Erie News Now's Andrew Hyman reports: Wednesday night, supporters of the McBride Viaduct continued their push for a public hearing. And they're accusing Mayor Schember of receiving bad information.
The decision was made by city council on Feb 7. to demolish the structure. Despite the decision, members of Erie Connect + Respect are still not backing down. And are continuing to push for a public hearing. Both the organization, and the mayor, made themselves heard yet again Wednesday evening.
Supporters of the viaduct continue to stress the city, and the mayor are misguided in their decision to tear it down. With many arguing that the mayor has received false information regarding the cost of repairs and maintenance versus the outright demolition.
Erie CPR President Adam Trott argued that engineering reports given to his organization are "alarmist" in nature, and do not accurately reflect the current state of the structure. Trott says a public hearing is still badly needed as he feels the city has not adequately listened to the organization’s arguments.
Mayor Schember was given time to reaffirm his views on the demolition, stating that while he respects the passion of supporters, the decision is final, and he believes the city has heard all they needed to hear, as they look forward to beyond this project.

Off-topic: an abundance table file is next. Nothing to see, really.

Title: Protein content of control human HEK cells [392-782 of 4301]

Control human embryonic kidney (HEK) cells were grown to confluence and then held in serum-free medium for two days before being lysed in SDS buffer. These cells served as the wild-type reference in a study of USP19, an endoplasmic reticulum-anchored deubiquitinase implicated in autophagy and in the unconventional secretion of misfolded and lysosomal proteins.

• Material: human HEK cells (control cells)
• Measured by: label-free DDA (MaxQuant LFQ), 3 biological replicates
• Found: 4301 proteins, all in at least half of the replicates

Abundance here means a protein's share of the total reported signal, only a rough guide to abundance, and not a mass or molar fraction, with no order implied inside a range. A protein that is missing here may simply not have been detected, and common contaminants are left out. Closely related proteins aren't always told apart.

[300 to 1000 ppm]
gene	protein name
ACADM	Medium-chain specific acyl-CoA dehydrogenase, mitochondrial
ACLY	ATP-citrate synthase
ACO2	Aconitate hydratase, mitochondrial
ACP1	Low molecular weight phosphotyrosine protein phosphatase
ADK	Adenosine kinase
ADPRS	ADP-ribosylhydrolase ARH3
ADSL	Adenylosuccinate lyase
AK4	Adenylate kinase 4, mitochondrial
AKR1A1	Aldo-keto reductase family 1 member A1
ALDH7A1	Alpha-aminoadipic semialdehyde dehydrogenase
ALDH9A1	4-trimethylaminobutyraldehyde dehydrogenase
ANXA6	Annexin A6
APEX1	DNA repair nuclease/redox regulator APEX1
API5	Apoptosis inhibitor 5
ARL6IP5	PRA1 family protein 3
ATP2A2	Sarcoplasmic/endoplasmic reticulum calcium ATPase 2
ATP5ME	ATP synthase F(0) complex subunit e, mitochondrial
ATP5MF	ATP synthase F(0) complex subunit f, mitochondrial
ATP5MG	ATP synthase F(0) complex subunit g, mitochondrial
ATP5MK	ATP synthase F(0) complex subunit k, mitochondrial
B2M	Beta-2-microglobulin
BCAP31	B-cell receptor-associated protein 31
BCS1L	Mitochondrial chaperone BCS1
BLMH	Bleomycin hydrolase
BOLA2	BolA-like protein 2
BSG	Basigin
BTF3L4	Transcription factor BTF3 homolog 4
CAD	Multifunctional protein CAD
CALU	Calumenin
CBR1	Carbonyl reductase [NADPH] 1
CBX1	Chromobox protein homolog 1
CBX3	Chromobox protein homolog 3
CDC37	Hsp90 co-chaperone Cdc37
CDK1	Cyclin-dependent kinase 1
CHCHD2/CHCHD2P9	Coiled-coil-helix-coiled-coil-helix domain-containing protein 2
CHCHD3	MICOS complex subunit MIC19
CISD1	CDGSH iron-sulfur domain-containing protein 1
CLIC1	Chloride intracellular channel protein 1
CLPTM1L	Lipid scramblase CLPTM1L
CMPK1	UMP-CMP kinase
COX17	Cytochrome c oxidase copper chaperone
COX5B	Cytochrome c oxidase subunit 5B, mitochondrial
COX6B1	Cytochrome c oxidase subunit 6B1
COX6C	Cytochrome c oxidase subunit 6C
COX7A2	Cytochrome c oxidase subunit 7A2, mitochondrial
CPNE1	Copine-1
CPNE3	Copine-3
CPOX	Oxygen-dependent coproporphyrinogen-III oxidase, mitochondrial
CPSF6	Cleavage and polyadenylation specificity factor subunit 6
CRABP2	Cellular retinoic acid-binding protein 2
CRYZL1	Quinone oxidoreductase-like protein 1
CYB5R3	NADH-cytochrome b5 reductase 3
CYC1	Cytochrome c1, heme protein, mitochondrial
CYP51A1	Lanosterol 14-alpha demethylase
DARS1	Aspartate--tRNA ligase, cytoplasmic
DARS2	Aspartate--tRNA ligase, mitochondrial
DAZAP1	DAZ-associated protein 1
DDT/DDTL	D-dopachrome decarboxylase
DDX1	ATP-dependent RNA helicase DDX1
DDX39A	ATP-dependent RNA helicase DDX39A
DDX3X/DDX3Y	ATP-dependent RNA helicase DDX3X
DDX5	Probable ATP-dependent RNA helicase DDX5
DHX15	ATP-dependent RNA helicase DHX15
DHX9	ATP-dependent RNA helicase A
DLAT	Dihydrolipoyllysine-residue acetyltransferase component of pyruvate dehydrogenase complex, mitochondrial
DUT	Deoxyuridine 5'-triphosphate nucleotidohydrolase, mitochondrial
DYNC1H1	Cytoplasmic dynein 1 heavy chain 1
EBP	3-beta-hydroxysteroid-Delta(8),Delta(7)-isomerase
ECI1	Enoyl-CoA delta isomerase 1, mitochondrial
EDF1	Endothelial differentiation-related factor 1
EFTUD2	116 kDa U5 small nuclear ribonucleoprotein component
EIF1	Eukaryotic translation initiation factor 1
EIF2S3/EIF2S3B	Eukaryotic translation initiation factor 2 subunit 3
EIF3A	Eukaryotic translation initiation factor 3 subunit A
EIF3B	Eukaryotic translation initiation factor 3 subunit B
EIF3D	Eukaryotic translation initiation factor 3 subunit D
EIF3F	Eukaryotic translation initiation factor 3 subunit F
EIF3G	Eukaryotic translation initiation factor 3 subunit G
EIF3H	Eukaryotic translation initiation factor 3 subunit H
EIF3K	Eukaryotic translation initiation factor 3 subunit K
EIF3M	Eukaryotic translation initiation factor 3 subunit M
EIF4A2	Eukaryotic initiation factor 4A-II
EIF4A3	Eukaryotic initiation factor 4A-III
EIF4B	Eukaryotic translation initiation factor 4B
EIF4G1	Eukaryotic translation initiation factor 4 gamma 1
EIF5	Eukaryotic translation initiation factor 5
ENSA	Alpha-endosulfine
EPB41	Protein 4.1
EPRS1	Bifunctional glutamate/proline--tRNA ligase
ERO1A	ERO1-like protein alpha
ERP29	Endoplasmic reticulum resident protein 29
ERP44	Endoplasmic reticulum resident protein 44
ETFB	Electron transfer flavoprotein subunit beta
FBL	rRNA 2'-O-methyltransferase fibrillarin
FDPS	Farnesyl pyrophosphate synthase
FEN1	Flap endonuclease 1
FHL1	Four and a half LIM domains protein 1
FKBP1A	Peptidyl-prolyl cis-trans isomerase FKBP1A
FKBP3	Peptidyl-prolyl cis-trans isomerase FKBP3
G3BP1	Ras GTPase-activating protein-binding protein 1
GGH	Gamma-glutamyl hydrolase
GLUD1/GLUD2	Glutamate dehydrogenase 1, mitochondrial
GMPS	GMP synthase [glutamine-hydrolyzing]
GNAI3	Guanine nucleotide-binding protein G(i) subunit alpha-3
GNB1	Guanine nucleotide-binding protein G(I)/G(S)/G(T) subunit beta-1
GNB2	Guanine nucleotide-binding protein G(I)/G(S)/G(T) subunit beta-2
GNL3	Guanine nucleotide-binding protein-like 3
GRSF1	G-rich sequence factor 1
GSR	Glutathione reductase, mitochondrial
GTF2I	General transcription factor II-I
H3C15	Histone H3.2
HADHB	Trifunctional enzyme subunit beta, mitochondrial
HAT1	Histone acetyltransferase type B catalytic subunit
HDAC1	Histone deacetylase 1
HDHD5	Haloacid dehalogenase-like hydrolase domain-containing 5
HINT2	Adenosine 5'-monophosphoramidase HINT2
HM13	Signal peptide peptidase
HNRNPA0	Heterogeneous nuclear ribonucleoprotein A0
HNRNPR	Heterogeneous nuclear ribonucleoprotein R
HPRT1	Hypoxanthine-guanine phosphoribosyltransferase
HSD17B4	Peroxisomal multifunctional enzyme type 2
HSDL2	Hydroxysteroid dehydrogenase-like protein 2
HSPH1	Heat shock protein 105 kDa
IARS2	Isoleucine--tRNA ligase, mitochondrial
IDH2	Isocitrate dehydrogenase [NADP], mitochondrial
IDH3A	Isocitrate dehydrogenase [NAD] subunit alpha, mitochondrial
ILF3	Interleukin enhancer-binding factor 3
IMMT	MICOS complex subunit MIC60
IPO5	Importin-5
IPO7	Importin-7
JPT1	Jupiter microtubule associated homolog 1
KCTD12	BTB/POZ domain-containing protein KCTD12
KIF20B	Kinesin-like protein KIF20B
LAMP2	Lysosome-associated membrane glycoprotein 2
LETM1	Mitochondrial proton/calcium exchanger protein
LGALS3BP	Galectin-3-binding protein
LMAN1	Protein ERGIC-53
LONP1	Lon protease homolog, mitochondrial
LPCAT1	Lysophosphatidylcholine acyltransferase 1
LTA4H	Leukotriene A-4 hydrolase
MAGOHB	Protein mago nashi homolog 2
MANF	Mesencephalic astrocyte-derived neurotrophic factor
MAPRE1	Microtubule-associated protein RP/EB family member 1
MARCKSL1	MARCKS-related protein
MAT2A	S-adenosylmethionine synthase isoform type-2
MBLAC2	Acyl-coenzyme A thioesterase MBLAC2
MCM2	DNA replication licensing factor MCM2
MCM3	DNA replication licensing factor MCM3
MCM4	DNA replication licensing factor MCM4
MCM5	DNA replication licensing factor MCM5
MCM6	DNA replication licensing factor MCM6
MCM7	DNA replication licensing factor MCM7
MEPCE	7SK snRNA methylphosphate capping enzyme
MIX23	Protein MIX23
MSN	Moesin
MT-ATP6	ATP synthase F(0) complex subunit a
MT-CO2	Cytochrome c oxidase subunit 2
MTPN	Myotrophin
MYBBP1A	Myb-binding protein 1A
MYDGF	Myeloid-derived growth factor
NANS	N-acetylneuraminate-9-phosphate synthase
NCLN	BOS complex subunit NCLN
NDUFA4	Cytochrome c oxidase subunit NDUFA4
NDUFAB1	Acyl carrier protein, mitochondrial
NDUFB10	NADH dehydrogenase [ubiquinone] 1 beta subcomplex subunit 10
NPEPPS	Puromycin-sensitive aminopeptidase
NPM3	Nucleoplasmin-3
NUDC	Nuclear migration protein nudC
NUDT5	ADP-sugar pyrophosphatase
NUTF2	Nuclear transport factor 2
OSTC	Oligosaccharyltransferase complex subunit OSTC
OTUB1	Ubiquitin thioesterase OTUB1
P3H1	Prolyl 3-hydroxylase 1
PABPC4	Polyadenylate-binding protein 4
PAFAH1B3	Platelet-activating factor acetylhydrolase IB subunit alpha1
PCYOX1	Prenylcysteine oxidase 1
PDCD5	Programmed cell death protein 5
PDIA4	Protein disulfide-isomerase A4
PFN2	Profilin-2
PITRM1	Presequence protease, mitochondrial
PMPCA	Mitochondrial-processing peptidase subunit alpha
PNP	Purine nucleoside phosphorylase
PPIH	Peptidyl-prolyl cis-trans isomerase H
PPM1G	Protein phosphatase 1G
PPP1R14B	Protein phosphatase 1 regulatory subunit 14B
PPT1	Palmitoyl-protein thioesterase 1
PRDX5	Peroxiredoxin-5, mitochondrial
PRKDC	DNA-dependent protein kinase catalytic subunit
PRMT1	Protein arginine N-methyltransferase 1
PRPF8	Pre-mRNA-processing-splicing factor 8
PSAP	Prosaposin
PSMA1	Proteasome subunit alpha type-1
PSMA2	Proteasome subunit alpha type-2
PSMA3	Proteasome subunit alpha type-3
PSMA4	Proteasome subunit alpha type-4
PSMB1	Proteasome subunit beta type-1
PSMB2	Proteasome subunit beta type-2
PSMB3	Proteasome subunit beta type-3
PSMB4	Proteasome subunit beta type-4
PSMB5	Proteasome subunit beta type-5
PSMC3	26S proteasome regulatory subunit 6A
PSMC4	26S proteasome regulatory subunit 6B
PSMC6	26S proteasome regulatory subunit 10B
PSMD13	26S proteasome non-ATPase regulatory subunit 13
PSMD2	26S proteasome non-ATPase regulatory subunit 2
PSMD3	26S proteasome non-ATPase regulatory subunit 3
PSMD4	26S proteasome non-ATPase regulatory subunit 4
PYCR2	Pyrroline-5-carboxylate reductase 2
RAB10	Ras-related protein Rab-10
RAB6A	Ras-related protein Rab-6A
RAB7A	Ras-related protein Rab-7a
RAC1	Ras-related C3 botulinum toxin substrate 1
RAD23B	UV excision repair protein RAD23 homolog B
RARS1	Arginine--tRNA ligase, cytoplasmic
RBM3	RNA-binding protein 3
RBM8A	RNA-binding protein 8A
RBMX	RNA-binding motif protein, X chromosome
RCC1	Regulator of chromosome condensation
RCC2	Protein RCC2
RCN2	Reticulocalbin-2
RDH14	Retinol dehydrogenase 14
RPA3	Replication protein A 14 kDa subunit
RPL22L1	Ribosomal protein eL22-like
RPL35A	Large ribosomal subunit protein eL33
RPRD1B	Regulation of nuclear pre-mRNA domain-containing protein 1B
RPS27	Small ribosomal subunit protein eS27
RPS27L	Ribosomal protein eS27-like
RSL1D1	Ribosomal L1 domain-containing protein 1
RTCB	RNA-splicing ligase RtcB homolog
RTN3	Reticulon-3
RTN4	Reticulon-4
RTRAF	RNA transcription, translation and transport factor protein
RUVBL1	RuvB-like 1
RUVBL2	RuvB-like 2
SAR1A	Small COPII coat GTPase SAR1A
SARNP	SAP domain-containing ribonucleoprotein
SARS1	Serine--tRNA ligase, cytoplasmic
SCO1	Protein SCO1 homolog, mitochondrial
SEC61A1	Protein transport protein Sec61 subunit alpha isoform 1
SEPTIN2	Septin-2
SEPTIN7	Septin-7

"His meetings with us, he never listens, he was attending, he was present, but that's so different from listening. “ Trott said “He didn't and he comes out, and he says things that are so wrong, that we debunked over and over again."
"I respect people that disagree with me, and I’ve talked with many of the members of CPR for instance, and we've said we'll work together on other things. “ Schember said “But, at least, one-on -one, we're respect the fact we got a different position on this, we're not going to agree on it. There's other important things we need to work on, and that's the most important thing to me. And we gotta have a mutual respect, we've gotta listen to each other, and we gotta move forward."
Trott tells Erie News Now that in spite of city's decision, he and Erie CPR remain hopeful that they will earn the opportunity to have a public hearing.